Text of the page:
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Episode 37: Nerdist Writers Panel
Jane Espenson and Douglas…
The Writers PanelThe Writers Panel

Nerdist Writers Panel #37: Jane Espenson and Douglas Petrie

Jane Espenson (Once Upon a Time; Husbands; Buffy; Caprica) and Douglas Petrie (Charlie’s Angels; Buffy; Pushing Daisies) return to the studio to revisit Jane’s old blog,, and discuss how, while the business may have changed since she was regularly updating it, writing has not. Plus: Who is Ty Cashman?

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  1. Jamie says:

    1. I love this show. I feel like the advice given is really helpful.
    2. I really want to come up with a scenario when a character says “Did I just say that out loud?” and the answer is “no.” Possibly if that character is a telepath.

  2. Tausif Khan says:

    While I find it interesting that some of the people that Jane has worked with have gone on to higher positions in that industry- Danny Strong-Recount/Game Change and now David Goodman it also makes me sad because there aren’t enough female visions on television.

    Steven DeKnight took what he learned on Buffy, Angel and Dollhouse and is now the showrunner for Starz’s flagship show Spartacus. The first time he directed an episode was in the fourth season of Angel. Undoubtedly that helped him shape his vision for what he found interesting. As he was known for writing great fight seasons I felt that his becoming a director was the next natural step to his writing.

    Tim Minear even though he wasn’t the creator of Angel or its showrunner wrote and directed the foundational piece of the series and made sense of Angel and his struggle. He wrote/directed Darla and made it abundantly clear that he has a strong vision and understanding of the character and illuminate the path the show was going to take four the next couple of years.

    I feel that Jane Espenson is in a similar position on Once Upon a Time. All of the strongest episodes are from Espenson. It is because of her writing we know how menacing a villain Mr. Gold is and how bad ass a character Red Riding Hood is. Her touch of femininity makes the characters feel so much more real and grounded. What is most interesting to me, and I don’t know if anyone else feels this, but Ginnifer Goodwin sounds a lot like Jane Espenson her voice and cadence. When I watch Snow White I feel like I can see Jane giving that same performance. It is a testament to the writing how fully realized the character is in the hands of Espenson and how much of hero she actually is in that all Goodwin needs to do is speak like Espenson, in her rhythms and her character gains that much more gravity and grace.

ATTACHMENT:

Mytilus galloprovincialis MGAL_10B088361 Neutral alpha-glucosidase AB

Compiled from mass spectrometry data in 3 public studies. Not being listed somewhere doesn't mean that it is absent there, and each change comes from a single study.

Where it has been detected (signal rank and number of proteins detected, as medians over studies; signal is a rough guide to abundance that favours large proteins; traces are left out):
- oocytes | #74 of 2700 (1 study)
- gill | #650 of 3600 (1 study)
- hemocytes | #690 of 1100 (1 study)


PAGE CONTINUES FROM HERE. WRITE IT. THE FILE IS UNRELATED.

The only other time I have been able to do that is with Joss Whedon. When Iron Man did his head count monologue to Loki (its in the trailer I am not spoiling anything) I saw Joss Whedon do that monologue in my minds eye. What was even greater is that because Whedon also directed his material I saw levels of sincerity and pain in Robert Downey Jr.’s performance I have never seen him display anywhere else.

    I would love to see more of Espenson’s vision on the show. I would love to she her direct.

  3. Tausif Khan says:

    I really hope that Jane Espenson pushes Edward Kitsis and Adam Horowitz to let her direct an episode. I feel that a lot of her confidence issues will go away if she were to sit in the directors chair because she works in a visual medium. A lot of the power of television is in dialogue but planning how it will look becomes easier when you can see your work first hand and hear how it sounds allowing for quick troubleshooting. But more than that it will allow you to have clearer vision of your work. television is becoming a visual medium.

  4. LevelledUp says:

    The talk about gangster psychopaths and making them funny got me thinking he should check out this season’s Justified and Neal McDonough’s character Robert Quarles.